The Impact of Self-driving Cars on Insurance Companies
Dan Levenson March 16, 2020
A String of Accidents
December 29th brought the latest in a string of fatal accidents involving self-driving vehicles like the Tesla model S. Two residents of a Los Angeles suburb died when a Tesla exiting the freeway at an elevated speed failed to stop at an intersection, plowing into their vehicle. A few days prior to that in Connecticut, another Tesla hit a police car while its self-driving function was engaged. Fortunately, no one died in that instance. Only the vehicles sustained damage.
Stories like these are becoming all too common. Although thousands of self-driving vehicles have successfully driven millions of miles without any issue, the increased amount of cars with autopilot features is set to have a major impact on American transportation. With everyone focused on the safety and ethics of self-driving vehicles, the question of insurance often falls by the wayside, yet this new class of car stands to have a profound effect on the entire insurance industry.
How Self-driving Vehicles Will Affect Insurance Policies
This string of recent accidents might seem like a deal-breaker to some. One could expect premiums to skyrocket due to the increased danger of what some see as driverless cars, but the truth is that this change in technology is more impactful to insurance providers than individual consumers. It will bring about a significant change in the way insurance companies have do business. For them to stay competitive, they will have to embrace that change or lose out.
The first thing to note is the potential decrease in premiums across the board. With the rise of the self-driving car, American consumers stand to save money. Although it might seem like autopilot makes the road a more dangerous place based on the stories above, companies like Tesla and Uber have tested these technologies over millions of miles of highway, and have made their extensive test records available to insurance actuaries. For the most part, autopilot features make the road a safer place, and the car manufacturers have the data to prove it.
Autopilot is demonstrably a safety feature. So what does this mean for the average driver? Lower overall premiums as the amount of accidents should potentially go down. Autopilot means the removal of human error. With precision instruments taking the place of human judgment, roads may ideally become safer.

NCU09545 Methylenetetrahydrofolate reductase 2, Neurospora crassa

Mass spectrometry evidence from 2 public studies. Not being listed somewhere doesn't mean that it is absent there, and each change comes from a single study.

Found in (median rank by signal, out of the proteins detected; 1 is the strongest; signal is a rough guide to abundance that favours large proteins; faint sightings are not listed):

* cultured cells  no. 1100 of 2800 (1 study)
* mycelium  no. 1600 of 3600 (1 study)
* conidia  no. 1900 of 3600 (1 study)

Shift in liability
Autopilot won’t just affect insurance premiums. It will also trigger a major shift in accident liability.
Currently, insurance companies spread liability across involved parties when an accident happens. It is the job of claims adjusters to determine who is at fault. Many of the horrific accidents featured so prominently on the evening news, however, have been the result of mechanical failure on the part of the vehicle, such as a sensor or network failure.
To keep in lock step with changing state regulations regarding self-driving vehicles, insurance companies will have to start assigning more liability to the auto manufacturers themselves, splitting fault multiple ways in the case of a crash.
The cost of claims may stabilize
A lot is still up in the air, however. Premiums may decrease because insurance companies will potentially have fewer claims to settle, meaning less money to pay out.
It could go the other way though. While the overall number of claims might decrease, the cost of those claims might be considerably higher. Self-driving vehicles require an array of high-tech parts to operate. Because insurance companies might have to pay more for repairs, the actual cost of paid claims might not change as much as some may think. It might even increase, creating a new type of discord between the cost of premiums and the expenditure of claims.
Rise in new insurance categories
In order to offset potential changes to their customers’ evolving needs, insurance companies will look to develop new areas of coverage. Self-driving vehicles require complex computers and internet connectivity in order to operate. Wise insurance companies will increase ancillary coverage, such as cyber security, to help protect their customers from hazards that they might not have previously anticipated.
Other areas of coverage might include an increased focus on environmental damage such as wind, snow, rain, and hail, as well as adjusted premiums that are dependent on a driver’s geographic location.
The Changing Landscape
Technology moves at a rapid pace, but automated vehicles are still a relatively new market. How self-driving vehicles will actually impact the insurance industry remains to be seen. No matter the effect that modernization has on the market, Insure Your Company can help you and your business select the coverage that will keep your assets safe in our ever-evolving world. Please contact us to obtain a new quote for your business today.